News Column

IMF Asks Parliament to Check Budgetary Spend

July 6, 2014

Constant Munda



The IMF has asked Parliament to tighten its oversight role on use of public funds at national and county government levels, lest the country loses momentum in economic growth.

The International Monetary Fund aired concerns with the National Assembly and Senate speakers on Friday over the burgeoning recurrent expenditure at the cost of development projects.

IMF's Africa assistant director Mauro Macagni warned that "if the recurrent expenditure is not controlled, it will crowd out funds for development".

He asked Parliament to ensure use of "all public funds" is subjected to the existing legal and budgetary framework through accountability to the public.

"You must protect the republic against (budgetary) leakages," Macagni told speakers Justin Muturi and Ekwe Ethuro in a joint meeting at Parliament Buildings.

"Deciding the most important priorities is up to the Parliament. You need to know and be informed periodically on these resources to ensure they are well accounted for."

Referring to a quarterly report by the Office of Controller of Budget for the nine-month period ended March 31, the IMF official said it was alarming that the 47 counties, for instance, spent only 14 per cent on development of the Sh210 billion allocated to them in the 2013/14 year.

Macagni said this was contrary to the Public Finance Management Act 2012 that roots for at least 30 per cent of the total budget be spent on development projects.

The CoB report also revealed that spending on travel, entertainment and new vehicles by the national government stood at Sh7.4 billion contrary to a March 7 directive by President Uhuru to cut down on such spending.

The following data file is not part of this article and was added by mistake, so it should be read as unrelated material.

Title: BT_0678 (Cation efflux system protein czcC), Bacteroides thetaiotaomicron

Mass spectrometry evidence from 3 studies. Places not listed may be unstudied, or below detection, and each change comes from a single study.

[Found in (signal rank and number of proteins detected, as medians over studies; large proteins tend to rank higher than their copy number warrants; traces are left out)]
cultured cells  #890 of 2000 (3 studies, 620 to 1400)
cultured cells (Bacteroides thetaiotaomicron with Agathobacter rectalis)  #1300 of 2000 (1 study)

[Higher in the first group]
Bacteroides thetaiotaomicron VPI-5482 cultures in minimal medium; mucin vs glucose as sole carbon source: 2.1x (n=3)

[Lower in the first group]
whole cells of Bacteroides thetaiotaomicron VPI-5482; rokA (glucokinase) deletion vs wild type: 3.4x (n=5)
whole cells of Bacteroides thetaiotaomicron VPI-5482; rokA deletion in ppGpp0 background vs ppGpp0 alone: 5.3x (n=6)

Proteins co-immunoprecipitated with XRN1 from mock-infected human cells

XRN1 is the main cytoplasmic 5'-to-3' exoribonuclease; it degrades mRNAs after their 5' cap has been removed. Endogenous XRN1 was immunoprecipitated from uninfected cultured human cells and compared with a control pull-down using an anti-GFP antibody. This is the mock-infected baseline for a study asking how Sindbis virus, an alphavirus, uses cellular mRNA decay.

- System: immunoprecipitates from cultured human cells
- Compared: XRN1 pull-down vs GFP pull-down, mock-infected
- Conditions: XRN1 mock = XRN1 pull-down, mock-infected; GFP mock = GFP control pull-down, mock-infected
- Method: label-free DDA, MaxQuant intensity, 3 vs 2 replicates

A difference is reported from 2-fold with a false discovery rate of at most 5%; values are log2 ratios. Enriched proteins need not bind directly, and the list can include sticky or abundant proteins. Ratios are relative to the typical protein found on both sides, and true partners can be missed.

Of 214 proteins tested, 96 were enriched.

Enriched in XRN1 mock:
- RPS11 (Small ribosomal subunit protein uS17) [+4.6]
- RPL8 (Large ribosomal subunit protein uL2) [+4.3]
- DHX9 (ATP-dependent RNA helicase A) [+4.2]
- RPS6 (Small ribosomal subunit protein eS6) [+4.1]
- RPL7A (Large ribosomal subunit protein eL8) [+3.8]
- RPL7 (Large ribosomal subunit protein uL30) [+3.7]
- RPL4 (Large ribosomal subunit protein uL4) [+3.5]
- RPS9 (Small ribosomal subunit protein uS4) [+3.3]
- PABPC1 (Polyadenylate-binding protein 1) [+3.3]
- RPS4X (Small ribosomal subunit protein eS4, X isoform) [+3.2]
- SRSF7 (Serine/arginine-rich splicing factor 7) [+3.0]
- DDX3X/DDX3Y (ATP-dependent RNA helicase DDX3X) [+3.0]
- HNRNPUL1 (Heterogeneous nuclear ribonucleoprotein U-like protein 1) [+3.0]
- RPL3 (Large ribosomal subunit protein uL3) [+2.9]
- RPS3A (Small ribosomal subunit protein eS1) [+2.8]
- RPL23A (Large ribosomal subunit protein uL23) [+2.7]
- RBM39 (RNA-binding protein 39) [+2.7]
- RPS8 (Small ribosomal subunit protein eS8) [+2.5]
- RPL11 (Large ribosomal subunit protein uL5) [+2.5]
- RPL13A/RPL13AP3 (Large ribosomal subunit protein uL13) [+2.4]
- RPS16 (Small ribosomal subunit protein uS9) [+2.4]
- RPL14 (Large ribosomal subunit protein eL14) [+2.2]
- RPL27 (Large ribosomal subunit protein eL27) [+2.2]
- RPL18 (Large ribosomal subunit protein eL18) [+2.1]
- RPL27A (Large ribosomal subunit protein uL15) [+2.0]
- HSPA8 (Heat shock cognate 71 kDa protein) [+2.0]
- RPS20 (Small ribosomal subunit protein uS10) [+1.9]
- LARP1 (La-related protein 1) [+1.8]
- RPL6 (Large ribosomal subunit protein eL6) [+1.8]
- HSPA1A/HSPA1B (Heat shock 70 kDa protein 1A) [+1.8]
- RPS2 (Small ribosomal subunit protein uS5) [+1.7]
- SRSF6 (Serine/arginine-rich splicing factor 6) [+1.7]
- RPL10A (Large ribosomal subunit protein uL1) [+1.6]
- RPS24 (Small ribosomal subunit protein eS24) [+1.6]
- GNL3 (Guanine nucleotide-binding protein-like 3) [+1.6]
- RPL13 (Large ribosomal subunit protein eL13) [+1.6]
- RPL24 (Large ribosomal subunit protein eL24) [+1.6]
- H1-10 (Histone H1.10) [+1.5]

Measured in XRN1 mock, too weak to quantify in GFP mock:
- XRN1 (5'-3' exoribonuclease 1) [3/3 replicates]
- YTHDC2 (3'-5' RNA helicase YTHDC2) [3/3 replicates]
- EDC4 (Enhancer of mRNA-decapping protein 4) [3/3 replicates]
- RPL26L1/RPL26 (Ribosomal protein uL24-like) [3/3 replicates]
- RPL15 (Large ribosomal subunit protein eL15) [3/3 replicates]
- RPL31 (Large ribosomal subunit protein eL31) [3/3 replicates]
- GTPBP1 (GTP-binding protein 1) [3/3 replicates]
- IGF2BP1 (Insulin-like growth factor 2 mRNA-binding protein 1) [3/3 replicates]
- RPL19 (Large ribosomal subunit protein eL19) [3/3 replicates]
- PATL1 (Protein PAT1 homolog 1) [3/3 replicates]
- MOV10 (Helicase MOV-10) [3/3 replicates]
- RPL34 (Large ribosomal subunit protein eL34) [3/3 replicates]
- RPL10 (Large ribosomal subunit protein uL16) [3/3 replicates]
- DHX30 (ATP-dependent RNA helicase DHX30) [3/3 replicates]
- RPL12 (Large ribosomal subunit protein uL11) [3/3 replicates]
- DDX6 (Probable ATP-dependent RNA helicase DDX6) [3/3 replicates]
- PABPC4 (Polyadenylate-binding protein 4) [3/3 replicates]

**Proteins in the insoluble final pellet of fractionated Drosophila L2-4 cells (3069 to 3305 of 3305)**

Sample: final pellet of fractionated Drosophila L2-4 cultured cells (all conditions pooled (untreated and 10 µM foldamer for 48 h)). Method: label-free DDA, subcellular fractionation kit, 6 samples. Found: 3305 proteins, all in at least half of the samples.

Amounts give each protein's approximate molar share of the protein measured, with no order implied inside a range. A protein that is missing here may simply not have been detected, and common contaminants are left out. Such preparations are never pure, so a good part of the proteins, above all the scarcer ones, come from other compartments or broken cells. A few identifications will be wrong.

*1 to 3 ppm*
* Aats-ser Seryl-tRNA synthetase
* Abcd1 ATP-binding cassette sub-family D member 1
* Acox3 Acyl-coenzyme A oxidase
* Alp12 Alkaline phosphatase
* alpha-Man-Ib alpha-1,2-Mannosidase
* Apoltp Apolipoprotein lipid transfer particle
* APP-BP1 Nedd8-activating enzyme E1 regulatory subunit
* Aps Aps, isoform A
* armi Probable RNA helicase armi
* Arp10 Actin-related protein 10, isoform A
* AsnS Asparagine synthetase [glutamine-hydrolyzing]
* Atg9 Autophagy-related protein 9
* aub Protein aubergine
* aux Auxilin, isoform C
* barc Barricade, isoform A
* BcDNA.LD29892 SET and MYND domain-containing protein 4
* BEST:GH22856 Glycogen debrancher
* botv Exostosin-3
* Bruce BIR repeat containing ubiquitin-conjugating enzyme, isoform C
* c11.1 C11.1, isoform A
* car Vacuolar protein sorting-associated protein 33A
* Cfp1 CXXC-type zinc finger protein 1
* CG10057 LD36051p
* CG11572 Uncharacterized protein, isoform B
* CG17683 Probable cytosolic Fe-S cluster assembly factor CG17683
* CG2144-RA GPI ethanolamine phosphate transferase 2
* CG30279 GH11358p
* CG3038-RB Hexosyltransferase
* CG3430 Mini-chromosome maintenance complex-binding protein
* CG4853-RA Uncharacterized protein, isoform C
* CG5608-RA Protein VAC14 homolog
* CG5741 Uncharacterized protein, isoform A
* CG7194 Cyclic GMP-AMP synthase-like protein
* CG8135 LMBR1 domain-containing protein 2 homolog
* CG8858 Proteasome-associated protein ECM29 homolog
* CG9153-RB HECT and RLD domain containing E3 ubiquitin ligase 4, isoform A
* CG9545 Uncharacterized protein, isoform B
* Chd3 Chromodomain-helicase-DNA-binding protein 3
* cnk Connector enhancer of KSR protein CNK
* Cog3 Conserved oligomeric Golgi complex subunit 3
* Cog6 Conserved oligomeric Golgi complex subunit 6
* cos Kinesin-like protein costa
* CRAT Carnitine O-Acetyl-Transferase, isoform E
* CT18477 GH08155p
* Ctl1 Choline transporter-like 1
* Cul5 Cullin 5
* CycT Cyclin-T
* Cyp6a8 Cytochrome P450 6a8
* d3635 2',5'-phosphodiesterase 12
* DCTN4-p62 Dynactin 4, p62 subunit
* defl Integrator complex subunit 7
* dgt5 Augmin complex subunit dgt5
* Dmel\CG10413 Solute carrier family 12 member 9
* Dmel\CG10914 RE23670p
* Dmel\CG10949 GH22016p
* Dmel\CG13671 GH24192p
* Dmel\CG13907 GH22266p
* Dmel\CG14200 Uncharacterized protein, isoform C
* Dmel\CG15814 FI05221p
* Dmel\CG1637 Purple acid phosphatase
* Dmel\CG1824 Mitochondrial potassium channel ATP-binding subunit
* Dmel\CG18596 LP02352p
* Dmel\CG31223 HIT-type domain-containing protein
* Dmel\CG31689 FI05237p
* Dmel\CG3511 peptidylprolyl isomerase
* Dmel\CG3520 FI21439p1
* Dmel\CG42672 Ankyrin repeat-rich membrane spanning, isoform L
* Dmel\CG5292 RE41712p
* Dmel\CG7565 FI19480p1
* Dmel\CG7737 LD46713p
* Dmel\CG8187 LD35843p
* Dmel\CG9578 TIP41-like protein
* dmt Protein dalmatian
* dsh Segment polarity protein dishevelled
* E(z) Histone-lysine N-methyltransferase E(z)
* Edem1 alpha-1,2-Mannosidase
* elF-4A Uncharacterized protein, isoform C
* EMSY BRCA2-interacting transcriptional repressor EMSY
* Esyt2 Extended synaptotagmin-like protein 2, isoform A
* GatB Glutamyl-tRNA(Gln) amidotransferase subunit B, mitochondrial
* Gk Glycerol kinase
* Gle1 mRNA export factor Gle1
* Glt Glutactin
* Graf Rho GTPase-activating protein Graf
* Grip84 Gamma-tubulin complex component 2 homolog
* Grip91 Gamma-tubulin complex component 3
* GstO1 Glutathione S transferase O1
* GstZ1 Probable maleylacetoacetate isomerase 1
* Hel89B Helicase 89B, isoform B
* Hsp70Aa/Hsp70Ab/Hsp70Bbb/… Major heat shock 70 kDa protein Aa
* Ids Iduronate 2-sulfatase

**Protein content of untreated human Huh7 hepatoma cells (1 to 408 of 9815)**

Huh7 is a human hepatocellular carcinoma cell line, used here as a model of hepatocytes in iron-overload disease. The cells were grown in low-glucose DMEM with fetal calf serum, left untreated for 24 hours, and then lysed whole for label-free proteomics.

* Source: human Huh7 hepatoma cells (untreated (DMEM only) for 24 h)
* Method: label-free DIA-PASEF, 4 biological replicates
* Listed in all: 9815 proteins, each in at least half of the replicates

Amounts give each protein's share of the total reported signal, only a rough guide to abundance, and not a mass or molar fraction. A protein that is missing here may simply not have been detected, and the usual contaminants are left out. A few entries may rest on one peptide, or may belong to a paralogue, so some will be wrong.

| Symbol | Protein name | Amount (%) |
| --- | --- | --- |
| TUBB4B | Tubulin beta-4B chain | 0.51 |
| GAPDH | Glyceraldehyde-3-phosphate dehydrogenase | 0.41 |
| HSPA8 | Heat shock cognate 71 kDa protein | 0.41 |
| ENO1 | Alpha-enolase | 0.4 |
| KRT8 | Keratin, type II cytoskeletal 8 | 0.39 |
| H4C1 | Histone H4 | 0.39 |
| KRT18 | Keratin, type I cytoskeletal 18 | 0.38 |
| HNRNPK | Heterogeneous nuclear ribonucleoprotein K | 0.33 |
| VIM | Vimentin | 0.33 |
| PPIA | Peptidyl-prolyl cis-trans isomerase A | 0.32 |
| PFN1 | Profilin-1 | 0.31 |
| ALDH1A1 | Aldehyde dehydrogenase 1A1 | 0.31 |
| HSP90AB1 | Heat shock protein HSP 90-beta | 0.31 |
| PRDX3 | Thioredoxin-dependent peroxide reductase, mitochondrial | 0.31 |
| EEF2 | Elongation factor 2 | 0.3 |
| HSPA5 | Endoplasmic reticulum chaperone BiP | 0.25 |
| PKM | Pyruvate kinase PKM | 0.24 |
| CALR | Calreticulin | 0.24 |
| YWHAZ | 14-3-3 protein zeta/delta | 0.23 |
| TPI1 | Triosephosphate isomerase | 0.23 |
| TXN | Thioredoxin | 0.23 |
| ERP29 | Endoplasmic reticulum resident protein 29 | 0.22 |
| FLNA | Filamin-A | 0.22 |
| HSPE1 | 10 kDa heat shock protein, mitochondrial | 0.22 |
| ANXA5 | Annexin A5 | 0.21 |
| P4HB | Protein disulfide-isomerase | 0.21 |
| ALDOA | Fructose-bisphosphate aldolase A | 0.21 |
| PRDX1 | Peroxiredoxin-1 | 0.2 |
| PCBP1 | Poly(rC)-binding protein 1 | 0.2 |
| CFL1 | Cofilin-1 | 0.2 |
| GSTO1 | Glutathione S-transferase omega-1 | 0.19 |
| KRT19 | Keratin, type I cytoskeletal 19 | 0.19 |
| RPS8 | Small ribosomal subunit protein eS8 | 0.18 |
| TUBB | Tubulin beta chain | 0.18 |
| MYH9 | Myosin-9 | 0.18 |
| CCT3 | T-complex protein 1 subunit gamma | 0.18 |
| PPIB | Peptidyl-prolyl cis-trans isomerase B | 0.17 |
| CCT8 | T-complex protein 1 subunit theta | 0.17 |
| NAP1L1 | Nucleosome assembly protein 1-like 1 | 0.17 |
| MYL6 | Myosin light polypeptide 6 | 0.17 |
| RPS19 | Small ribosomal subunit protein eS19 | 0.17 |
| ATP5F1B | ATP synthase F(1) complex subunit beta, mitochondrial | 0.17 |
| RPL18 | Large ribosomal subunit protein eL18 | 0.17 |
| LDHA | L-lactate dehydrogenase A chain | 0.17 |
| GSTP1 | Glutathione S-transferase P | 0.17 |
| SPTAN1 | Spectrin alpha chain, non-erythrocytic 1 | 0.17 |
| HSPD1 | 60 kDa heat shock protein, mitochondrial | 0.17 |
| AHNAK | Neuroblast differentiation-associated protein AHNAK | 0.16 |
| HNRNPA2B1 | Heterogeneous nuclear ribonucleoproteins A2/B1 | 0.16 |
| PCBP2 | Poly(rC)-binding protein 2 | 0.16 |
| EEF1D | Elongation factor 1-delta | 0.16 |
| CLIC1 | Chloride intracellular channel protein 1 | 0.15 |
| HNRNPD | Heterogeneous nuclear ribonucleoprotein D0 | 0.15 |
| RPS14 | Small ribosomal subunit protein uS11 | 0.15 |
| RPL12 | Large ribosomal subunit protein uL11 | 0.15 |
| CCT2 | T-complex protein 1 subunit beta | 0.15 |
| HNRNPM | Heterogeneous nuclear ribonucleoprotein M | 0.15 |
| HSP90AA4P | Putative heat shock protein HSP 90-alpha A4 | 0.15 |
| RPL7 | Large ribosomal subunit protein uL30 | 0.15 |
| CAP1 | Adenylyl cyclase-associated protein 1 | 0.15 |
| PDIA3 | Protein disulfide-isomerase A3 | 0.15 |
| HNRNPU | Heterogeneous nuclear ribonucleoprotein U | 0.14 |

This included Sh1.58 billion on foreign travels, Sh3.59 billion on domestic travels, Sh1.32 billion on hospitality and Sh885.76 million on new vehicles.

Members of county assemblies have been castigated for spending an estimated Sh2 billion on foreign trips alone - a matter that the Senate's County Public Accounts and Investment Committee has ordered Auditor-General Edward Ouko to investigate.

Ethuro however said that the Senate would only act on under-spending on development at the counties after the Controller of Budget Agnes Odhiambo releases a report for the full fiscal year to June 30.

"As Senate, we are equally concerned especially on travels abroad because the country has all the resources that the counties are going to seek in other countries," he said.

"But as regards development expenditure, we have to wait for the full-year report rather than rely on an interim report covering only up to March."

Macagni advised that counties should be barred from engaging in public-private partnerships without the approval of the National Treasury just as is the case in seeking funds through debt instruments. "PPPs are very complex arrangements that if you don't have capacity, you can easily be taken for a ride," he said.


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Source: AllAfrica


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